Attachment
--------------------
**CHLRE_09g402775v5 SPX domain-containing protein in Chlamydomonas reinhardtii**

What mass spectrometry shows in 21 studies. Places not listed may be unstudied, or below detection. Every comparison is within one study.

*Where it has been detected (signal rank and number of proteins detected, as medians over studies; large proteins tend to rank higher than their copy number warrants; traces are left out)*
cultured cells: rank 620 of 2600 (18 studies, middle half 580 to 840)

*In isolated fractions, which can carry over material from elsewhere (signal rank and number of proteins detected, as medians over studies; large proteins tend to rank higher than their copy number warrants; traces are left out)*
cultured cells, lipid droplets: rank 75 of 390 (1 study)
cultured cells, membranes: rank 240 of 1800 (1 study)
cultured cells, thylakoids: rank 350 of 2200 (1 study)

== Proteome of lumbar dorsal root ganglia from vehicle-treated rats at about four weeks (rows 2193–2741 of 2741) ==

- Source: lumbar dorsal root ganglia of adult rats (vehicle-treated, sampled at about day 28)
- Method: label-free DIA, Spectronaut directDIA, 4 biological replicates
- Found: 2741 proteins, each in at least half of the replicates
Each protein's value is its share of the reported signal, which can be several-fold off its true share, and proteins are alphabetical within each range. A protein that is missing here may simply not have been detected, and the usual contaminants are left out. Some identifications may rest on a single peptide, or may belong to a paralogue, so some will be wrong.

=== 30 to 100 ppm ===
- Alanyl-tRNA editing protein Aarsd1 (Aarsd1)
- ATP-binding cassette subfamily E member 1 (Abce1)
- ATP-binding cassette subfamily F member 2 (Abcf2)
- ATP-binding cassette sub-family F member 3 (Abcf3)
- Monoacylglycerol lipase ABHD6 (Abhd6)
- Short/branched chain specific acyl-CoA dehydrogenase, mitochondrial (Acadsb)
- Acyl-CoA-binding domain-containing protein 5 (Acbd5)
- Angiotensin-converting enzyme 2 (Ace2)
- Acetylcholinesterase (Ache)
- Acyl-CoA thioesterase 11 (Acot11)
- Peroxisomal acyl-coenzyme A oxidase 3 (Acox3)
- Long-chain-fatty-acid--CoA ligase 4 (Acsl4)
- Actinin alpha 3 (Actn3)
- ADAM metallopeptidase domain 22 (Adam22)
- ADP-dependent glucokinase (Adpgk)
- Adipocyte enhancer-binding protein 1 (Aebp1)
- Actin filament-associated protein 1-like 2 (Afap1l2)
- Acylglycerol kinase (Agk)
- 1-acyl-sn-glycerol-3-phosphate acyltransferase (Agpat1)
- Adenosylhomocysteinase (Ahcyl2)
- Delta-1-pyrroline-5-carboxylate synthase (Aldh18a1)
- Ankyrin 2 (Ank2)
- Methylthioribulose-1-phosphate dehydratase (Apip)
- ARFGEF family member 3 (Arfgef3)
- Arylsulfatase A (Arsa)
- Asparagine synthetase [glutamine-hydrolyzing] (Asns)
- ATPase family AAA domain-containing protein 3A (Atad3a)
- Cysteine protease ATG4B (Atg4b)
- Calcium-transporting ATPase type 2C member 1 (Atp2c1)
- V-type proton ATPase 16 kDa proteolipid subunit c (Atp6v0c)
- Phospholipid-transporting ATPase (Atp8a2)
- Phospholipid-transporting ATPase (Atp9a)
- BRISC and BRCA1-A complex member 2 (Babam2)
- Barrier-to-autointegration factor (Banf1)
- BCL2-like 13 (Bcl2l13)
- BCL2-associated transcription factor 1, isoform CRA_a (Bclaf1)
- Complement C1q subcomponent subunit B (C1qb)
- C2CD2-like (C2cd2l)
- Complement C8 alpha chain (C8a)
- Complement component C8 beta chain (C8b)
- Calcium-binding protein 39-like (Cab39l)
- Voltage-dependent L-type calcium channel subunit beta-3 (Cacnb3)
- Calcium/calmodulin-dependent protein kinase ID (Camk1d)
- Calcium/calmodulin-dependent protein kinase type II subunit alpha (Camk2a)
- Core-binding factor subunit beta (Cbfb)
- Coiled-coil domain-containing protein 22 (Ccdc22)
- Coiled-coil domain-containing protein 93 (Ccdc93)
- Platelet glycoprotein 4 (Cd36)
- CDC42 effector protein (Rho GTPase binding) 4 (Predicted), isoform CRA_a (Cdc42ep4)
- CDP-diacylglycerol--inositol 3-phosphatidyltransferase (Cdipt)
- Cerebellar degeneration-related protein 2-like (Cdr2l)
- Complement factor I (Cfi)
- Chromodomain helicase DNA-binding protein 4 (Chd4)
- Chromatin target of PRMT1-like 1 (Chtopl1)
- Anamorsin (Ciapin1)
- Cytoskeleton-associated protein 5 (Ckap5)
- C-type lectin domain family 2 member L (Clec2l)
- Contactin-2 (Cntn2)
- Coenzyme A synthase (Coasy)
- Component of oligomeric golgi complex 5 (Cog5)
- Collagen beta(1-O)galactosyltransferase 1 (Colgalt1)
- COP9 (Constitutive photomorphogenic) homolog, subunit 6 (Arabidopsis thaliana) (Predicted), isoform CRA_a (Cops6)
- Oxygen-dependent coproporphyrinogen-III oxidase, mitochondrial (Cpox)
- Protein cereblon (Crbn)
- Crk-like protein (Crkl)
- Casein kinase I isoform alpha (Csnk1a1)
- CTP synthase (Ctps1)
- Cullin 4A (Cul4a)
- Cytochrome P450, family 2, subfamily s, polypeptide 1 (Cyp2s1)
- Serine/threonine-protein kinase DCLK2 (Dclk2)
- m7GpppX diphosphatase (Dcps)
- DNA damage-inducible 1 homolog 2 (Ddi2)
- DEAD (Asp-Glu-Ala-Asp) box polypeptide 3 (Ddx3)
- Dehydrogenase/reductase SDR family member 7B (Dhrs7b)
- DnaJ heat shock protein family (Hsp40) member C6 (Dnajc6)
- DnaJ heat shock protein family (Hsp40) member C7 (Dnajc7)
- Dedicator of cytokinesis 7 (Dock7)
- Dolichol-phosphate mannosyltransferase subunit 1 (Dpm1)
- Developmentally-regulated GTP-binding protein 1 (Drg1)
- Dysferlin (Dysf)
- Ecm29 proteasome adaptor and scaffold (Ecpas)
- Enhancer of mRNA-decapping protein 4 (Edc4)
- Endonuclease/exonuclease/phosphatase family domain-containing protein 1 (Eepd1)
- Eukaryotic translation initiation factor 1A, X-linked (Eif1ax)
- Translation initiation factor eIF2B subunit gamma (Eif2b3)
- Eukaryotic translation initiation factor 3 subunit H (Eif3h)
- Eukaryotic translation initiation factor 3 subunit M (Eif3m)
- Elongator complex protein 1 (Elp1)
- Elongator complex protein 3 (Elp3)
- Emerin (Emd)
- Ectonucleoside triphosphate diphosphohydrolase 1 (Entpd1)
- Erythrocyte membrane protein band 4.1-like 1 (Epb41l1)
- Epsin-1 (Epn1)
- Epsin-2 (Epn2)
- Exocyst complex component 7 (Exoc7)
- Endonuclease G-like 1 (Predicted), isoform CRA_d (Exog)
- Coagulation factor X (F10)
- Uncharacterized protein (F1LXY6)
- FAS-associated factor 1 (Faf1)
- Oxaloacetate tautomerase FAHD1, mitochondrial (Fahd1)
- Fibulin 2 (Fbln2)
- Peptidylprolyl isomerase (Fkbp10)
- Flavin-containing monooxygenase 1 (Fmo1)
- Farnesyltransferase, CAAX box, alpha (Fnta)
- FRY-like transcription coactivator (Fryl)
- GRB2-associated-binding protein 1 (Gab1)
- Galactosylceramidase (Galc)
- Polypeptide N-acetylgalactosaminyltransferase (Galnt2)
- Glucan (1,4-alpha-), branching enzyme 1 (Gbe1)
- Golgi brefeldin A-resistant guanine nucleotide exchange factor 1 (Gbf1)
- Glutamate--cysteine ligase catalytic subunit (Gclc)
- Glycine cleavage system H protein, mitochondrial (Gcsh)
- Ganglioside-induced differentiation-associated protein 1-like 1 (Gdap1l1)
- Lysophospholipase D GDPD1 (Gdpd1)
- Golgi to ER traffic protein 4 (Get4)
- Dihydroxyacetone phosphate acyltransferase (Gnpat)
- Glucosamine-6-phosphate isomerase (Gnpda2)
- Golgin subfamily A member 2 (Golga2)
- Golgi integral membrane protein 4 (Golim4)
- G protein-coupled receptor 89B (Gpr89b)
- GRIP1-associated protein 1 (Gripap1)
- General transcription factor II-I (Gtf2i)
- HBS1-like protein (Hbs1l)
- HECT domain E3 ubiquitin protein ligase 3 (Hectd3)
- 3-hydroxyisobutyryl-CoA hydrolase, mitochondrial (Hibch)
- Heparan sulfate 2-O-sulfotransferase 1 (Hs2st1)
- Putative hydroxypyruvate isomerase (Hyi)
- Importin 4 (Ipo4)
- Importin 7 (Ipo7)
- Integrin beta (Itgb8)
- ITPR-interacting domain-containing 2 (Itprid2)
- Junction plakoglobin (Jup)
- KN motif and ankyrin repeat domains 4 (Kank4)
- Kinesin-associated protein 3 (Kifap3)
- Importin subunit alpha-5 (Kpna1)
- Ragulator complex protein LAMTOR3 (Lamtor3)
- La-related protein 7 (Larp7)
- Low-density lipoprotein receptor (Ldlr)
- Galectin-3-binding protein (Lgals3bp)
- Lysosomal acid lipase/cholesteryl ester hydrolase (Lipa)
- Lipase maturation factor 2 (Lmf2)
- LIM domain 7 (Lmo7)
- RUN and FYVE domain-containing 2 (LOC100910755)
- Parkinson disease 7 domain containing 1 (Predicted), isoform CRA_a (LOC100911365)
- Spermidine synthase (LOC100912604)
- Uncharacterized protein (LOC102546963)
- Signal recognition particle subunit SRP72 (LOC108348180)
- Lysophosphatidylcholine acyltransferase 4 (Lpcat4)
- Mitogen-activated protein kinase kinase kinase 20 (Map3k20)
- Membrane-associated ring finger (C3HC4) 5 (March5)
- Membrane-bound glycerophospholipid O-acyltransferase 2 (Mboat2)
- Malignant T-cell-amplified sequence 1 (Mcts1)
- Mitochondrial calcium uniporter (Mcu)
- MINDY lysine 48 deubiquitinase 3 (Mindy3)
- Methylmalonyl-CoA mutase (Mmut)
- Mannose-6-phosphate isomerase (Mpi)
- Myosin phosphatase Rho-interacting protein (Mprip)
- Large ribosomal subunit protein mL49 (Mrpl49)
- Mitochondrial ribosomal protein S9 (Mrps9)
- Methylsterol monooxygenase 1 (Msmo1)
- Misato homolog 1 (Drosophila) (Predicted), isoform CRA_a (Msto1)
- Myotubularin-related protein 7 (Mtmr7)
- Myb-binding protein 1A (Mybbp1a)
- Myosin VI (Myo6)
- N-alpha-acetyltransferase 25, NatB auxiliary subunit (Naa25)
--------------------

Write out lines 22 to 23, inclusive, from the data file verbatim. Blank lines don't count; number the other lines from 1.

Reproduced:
- Angiotensin-converting enzyme 2 (Ace2)
- Acetylcholinesterase (Ache)